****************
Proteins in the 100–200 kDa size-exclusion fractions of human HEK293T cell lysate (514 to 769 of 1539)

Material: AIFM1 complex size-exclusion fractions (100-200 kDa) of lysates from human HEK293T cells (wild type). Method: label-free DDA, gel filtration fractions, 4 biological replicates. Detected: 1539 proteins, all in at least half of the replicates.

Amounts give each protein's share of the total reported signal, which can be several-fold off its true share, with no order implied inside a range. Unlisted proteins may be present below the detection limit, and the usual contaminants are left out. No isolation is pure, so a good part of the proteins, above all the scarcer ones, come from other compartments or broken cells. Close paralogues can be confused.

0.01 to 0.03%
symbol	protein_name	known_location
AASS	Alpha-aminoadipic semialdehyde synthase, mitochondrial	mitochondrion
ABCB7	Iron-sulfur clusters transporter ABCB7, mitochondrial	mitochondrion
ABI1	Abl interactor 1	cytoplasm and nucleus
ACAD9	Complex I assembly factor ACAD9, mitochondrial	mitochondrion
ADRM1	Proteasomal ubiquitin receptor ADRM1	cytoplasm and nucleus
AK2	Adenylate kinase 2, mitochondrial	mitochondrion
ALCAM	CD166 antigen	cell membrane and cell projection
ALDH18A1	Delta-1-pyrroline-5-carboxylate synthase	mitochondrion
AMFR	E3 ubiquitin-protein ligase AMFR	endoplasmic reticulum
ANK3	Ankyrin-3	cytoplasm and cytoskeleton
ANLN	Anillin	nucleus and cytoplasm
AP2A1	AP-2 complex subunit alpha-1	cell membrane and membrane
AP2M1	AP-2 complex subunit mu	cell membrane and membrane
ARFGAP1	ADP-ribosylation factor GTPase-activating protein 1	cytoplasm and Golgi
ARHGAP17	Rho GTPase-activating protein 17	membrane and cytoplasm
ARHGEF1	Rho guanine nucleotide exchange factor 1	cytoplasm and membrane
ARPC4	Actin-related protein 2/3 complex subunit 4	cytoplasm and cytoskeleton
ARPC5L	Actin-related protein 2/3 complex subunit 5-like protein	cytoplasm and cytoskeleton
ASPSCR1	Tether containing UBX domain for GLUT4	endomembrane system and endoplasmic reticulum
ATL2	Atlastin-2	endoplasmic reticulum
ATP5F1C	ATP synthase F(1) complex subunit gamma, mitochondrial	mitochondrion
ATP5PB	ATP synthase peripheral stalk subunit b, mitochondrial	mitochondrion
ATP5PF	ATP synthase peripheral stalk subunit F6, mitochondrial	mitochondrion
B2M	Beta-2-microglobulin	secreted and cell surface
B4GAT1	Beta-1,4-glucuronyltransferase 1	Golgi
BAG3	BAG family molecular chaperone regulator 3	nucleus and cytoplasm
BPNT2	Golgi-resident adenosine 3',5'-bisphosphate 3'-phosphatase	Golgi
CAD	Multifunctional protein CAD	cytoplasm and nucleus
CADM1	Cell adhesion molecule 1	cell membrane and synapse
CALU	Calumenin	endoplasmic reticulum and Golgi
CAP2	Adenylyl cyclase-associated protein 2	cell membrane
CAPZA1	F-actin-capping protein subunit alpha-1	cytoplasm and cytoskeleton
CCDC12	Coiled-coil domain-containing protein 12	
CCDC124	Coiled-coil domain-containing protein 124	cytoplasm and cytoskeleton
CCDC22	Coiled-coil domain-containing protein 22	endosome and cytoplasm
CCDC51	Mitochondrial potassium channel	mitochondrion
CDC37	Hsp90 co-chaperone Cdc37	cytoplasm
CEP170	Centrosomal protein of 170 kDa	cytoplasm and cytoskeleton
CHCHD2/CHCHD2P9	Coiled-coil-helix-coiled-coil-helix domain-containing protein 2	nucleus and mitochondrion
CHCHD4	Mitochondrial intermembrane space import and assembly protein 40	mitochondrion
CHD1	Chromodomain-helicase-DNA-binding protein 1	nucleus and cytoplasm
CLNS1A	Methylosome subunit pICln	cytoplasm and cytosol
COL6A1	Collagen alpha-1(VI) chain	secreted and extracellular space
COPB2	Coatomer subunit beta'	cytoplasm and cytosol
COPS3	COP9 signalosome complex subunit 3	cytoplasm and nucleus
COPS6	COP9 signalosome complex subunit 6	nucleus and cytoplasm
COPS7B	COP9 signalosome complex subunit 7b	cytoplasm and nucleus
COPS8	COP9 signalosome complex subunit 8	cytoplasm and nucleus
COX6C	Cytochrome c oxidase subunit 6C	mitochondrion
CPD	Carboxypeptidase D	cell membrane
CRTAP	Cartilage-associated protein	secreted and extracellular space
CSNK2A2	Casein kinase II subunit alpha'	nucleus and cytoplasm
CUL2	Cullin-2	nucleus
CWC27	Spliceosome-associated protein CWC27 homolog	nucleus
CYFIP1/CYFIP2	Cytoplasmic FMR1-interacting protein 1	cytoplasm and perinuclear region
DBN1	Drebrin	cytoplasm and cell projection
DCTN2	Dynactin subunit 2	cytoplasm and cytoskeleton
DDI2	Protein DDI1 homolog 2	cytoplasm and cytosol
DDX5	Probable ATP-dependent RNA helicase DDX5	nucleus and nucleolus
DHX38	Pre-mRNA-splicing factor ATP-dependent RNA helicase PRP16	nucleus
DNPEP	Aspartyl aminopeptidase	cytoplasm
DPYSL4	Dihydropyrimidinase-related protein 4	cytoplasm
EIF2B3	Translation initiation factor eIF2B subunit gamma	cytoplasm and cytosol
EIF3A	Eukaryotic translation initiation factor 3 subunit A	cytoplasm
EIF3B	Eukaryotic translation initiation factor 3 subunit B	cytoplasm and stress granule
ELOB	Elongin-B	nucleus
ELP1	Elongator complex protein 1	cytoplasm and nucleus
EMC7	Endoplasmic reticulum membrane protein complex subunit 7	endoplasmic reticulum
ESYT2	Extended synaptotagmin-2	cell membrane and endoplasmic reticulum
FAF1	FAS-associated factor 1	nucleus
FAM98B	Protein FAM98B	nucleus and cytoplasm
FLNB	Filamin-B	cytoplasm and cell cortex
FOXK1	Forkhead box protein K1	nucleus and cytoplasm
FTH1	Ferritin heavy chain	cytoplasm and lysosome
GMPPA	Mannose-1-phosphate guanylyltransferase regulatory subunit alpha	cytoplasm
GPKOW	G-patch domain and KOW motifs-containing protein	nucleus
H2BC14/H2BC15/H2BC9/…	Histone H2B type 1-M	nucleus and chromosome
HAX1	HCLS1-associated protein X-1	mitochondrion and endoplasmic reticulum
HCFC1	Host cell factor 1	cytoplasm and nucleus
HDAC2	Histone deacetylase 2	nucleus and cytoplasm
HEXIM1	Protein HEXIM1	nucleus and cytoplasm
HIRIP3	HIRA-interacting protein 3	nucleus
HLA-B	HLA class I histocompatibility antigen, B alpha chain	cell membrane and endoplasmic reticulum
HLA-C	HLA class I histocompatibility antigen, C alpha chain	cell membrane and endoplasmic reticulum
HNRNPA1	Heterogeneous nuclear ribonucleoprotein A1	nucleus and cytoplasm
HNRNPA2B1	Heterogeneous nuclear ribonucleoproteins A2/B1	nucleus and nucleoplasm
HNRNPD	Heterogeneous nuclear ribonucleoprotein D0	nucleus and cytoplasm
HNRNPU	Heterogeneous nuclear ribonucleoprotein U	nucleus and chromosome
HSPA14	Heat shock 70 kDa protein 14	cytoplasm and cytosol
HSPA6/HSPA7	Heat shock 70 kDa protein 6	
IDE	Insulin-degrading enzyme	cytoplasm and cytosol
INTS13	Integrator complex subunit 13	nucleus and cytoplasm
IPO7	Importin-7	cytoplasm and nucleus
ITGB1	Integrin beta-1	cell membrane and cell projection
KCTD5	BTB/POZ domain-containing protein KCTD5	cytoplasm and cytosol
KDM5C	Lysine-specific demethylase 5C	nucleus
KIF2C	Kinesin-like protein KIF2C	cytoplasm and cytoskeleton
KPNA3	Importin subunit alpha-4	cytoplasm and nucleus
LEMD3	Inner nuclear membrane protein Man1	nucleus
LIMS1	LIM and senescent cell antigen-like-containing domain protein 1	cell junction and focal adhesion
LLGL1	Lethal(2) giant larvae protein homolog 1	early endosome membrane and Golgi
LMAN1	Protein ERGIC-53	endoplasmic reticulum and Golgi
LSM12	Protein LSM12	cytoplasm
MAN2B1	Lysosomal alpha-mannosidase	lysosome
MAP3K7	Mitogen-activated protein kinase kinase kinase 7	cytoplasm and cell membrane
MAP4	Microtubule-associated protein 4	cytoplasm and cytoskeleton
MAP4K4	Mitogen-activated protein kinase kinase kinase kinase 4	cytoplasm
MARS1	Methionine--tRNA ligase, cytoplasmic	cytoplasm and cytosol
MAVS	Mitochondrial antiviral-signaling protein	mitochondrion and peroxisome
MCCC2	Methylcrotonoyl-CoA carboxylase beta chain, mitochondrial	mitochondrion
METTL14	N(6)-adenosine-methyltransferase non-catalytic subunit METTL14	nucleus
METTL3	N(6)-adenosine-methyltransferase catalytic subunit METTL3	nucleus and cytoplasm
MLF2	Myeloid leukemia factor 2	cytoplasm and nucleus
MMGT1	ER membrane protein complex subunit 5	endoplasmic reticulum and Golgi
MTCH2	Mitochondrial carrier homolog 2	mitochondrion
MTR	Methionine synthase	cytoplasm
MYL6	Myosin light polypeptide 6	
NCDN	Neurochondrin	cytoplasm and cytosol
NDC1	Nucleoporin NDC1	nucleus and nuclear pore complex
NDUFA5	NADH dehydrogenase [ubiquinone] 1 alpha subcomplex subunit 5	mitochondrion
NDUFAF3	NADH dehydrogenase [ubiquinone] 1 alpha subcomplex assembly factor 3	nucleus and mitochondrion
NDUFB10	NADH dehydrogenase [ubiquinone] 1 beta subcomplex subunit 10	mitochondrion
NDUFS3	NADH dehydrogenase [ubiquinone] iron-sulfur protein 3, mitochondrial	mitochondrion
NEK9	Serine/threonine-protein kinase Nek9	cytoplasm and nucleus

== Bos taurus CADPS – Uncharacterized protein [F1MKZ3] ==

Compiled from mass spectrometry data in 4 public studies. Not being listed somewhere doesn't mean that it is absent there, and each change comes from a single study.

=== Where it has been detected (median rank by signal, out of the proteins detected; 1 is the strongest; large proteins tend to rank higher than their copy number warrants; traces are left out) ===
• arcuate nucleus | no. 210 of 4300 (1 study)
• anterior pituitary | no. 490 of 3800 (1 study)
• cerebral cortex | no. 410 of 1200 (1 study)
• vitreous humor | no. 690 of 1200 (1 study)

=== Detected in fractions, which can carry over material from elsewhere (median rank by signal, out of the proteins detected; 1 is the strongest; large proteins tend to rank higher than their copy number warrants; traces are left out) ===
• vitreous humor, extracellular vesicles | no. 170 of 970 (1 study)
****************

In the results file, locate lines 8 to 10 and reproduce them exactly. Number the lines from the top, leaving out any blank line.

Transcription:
ABI1	Abl interactor 1	cytoplasm and nucleus
ACAD9	Complex I assembly factor ACAD9, mitochondrial	mitochondrion
ADRM1	Proteasomal ubiquitin receptor ADRM1	cytoplasm and nucleus